However, the waveguide width is under restriction of the single mode condition as is mentioned above. Furthermore, in order to suppress the spatial hole burning, in general, it is preferable to reduce the waveguide width. Thus, in order to obtain a high output in the conventional semiconductor laser, it is necessary to perform designing, satisfying the single mode condition and considering the COD level and the spatial hole burning which are in a trade off relationship with the single mode condition. Accordingly, it has been tremendously difficult to obtain a high output of a semiconductor laser.

As a method to improve the aforementioned COD level, 10 a semiconductor laser using a flare type waveguide is suggested by M. Sagawa et al., Electronics Letters, Vol. 32, No. 24, 1996, pp. 2277-2279. In this semiconductor laser of the flare type, the width of the waveguide is gradually increased from backward end toward the forward end, so as to reduce the light density at the light emitting surface while keeping the single mode light emission, thus enabling to improve the COD level and to obtain a high output.

However, the light propagating mode greatly depends on the flare configuration. The flare configuration cannot be easily reproduced for obtaining the single mode output. For example, if, during a production, a slight pattern error or waveguide unevenness is caused, it is difficult to obtain the lateral single mode output as is designed with a high yield, and multi mode oscillation may occur. Alternatively, the spatial hole burning, i.e., multi mode oscillation due to current flow-in may occur.

Moreover, because the cleaved end has a flare configuration, a high accuracy is required for the cleaving position and it has been difficult to obtain identical lateral single mode output.

Furthermore, in the aforementioned semiconductor laser, in principle, mode conversion is performed along the entire propagating direction and the mode conversion loss is inevitable. That is, it is extremely difficult to obtain a highly efficient output by the aforementioned semiconductor laser.

In addition to the aforementioned document, Japanese Patent Publication 9-199782, Japanese Patent No. 2545719, and Japanese Patent No. 2723945 suggest semiconductor lasers using a waveguide of the flare configuration. However, these semiconductor lasers have the same problems as has been described above.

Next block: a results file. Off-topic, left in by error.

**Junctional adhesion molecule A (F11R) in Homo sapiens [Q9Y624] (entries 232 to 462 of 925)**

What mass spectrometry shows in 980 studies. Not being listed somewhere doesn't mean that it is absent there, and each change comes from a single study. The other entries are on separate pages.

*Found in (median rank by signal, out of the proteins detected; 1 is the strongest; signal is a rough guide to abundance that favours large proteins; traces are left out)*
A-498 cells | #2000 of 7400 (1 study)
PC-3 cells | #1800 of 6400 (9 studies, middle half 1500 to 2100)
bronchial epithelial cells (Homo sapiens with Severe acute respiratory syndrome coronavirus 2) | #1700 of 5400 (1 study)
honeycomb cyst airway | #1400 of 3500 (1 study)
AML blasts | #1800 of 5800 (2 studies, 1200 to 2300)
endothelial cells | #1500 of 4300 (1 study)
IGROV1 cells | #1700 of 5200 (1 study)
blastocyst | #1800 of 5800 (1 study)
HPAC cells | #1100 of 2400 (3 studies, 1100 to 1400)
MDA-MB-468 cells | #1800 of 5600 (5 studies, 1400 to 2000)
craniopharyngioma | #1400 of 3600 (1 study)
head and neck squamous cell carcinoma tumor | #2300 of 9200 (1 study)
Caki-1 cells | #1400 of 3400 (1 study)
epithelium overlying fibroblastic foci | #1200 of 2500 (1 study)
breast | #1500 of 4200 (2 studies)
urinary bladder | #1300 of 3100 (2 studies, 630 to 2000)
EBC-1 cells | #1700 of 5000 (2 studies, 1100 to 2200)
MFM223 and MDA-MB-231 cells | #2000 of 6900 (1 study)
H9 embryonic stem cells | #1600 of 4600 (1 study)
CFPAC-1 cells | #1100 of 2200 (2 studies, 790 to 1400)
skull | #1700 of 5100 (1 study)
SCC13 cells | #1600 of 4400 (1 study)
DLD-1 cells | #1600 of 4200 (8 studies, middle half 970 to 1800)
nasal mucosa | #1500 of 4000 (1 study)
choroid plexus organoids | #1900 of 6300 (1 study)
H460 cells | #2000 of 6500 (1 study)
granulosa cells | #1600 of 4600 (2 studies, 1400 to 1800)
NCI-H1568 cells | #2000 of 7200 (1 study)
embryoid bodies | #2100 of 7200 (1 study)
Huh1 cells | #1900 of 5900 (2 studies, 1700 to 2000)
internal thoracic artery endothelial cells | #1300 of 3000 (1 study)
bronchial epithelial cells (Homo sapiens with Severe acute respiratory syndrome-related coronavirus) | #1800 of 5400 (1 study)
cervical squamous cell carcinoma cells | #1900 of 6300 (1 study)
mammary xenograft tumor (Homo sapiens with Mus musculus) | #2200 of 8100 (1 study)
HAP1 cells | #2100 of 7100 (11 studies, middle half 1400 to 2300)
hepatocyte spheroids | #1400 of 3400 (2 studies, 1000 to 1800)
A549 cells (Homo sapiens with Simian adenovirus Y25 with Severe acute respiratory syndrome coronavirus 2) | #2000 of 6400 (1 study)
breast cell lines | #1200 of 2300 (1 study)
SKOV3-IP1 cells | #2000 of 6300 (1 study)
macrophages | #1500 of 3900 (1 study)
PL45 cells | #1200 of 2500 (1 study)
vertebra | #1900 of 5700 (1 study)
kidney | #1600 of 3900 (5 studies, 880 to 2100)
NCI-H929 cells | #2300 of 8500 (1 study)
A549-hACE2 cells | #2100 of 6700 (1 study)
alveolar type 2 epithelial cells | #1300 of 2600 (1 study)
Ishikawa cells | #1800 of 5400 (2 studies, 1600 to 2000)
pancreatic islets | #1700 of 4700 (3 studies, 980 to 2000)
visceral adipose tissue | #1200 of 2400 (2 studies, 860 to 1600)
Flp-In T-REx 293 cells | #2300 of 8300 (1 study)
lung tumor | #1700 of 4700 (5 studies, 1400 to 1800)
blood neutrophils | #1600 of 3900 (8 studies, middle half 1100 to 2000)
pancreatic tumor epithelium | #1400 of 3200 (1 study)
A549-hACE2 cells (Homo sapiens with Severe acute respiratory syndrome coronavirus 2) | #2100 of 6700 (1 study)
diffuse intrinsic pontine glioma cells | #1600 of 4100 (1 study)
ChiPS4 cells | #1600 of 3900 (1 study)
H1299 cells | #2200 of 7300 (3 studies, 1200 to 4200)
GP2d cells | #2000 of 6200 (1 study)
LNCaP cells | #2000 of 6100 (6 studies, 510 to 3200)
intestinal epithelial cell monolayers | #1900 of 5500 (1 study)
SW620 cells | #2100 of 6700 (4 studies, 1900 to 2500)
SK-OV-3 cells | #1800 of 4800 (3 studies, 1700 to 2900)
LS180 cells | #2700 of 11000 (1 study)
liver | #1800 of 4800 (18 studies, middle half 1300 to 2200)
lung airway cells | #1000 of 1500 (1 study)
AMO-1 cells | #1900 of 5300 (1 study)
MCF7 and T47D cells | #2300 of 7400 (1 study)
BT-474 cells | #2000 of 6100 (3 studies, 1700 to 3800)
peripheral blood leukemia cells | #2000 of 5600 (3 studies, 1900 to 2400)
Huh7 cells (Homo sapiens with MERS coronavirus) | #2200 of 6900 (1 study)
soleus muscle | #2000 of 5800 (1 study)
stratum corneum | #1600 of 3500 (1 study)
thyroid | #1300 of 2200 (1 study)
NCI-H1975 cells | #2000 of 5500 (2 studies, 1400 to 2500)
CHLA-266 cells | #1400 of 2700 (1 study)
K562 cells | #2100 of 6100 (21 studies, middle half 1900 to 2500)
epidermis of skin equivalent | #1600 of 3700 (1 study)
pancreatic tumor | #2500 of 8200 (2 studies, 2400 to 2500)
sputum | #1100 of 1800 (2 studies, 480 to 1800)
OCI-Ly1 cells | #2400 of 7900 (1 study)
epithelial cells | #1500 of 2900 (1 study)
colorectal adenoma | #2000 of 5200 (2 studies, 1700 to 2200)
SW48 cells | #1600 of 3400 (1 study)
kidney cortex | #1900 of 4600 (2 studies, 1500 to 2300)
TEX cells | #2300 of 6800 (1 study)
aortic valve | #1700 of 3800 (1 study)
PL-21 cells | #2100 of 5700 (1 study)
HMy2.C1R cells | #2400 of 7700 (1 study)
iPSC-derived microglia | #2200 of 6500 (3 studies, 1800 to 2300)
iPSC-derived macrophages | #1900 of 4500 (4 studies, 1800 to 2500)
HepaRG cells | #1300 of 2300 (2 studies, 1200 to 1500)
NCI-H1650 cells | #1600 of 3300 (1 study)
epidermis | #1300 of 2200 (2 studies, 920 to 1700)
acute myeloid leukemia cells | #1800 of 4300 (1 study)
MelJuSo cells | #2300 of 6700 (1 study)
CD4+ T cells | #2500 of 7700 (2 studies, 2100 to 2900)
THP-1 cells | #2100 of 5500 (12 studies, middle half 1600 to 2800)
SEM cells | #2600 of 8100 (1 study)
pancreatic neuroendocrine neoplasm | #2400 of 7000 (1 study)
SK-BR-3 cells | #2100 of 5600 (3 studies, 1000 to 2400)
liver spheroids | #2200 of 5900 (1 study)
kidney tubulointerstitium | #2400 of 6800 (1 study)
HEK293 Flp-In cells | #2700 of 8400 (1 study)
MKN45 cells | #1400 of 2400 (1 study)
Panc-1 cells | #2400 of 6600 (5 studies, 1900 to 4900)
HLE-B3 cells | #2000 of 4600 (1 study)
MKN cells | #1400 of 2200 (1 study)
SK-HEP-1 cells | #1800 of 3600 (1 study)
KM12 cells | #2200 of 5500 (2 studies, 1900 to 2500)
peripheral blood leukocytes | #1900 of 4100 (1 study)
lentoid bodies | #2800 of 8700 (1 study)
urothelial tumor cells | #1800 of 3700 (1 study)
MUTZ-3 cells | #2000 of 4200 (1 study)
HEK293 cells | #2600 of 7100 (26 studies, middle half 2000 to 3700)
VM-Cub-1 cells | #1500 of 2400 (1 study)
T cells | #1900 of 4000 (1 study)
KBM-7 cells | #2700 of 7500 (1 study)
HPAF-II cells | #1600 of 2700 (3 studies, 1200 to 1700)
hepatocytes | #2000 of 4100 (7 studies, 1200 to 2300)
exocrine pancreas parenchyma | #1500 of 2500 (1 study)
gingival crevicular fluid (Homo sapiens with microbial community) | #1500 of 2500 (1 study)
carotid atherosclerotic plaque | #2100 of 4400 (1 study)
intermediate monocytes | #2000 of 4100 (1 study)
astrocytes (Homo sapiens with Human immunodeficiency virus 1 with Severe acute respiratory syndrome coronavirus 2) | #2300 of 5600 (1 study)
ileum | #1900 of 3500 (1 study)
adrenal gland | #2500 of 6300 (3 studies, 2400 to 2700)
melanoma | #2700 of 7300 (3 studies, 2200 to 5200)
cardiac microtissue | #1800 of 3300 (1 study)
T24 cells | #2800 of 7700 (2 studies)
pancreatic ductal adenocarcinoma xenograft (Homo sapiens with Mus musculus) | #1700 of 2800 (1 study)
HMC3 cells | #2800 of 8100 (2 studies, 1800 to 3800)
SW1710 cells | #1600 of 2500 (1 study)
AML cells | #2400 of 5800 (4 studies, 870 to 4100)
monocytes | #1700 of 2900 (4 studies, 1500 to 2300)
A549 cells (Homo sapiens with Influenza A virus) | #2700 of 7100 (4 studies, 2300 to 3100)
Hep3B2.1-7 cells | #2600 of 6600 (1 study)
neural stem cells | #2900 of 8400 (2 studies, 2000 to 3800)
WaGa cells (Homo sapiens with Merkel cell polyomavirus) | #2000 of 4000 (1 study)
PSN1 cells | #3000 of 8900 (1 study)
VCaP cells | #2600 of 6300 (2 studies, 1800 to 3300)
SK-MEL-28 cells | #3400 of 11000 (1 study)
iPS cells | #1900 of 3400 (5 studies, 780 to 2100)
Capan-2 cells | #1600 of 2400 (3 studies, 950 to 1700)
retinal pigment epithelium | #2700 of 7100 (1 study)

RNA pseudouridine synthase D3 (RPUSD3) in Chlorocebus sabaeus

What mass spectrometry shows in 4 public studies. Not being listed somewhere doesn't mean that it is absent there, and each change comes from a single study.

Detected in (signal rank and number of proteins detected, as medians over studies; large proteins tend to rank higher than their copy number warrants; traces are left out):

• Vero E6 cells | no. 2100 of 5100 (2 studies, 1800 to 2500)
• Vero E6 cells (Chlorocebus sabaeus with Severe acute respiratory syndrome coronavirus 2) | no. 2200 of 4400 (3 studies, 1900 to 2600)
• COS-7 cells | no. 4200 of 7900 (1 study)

With respect to a semiconductor optical amplifier, a tapered configuration is implemented to improve a saturated output level. This is reported by Chih-Hsiao Chen et al, “Technical Digest of Optical Amplifier and Applications”, MC3, 1998, pp. 39-42. In this semiconductor optical amplifier, by implementing a wide region, so as to increase the active layer area compared to the conventional single mode waveguide, thus improving the saturated output level.

However, the light output mode greatly depends on the shape of the tapered configuration. The tapered configuration cannot be easily reproduced for obtaining the single mode output. For example, if, during a production, a slight pattern error or waveguide unevenness is caused, it is difficult to obtain the lateral single mode output as is designed with a high yield, and multi mode oscillation may occur. Alternatively, the spatial hole burning, i.e., multi mode oscillation due to current flow-in may occur.

Furthermore, the aforementioned semiconductor optical amplifier has a configuration that in principle, mode conversion is performed over all the waveguide directions and mode conversion loss is inevitable. Accordingly, it is quite difficult to obtain a highly efficient output by the aforementioned semiconductor optical amplifier.

As has been described above, the conventional single mode semiconductor laser has a problem that it is difficult to obtain a high output because of a gain saturation of the active layer due to the single mode condition, the spatial hole burning, the COD level, and the like.

Another conventional example, though solving these problems, has a problem of configuration complexity. The production condition tolerance is strict and reproducibility is very low. In principle, the mode is unstable and there is a problem of spatial hole burning. The efficiency is lowered by the mode conversion loss. Moreover, it is difficult to obtain a stable lateral mode.

These problems are also present in the conventional optical amplifier.

SUMMARY OF THE INVENTION

It is therefore an object of the present invention to provide a semiconductor laser and a semiconductor optical amplifier capable of realizing a single mode output, which is one of the important characteristics of a waveguide optical device, and obtaining a high gain and high output as well as improvement of the COD level and the spatial hole burning to obtain a stable lateral mode, and not generating a mode conversion loss in principle. Another object of the present invention is to provide a production method of such a semiconductor laser and a semiconductor optical amplifier.

In order to achieve the aforementioned object, the present invention in a first embodiment provides a semiconductor laser comprising: a single mode waveguide and a first multi-mode waveguide, wherein the first multi-mode waveguide has a greater width than the single mode waveguide, the single mode waveguide provides a single mode to an oscillated light oscillated from an active light waveguide, the first multi-mode waveguide provides modes including a multi-mode to the oscillated light, and the semiconductor laser has a light output port consisting of the first multi-mode waveguide.

In another embodiment of the invention, the single mode waveguide is, for example, connected to one of the light output ends of the first multi-mode waveguide.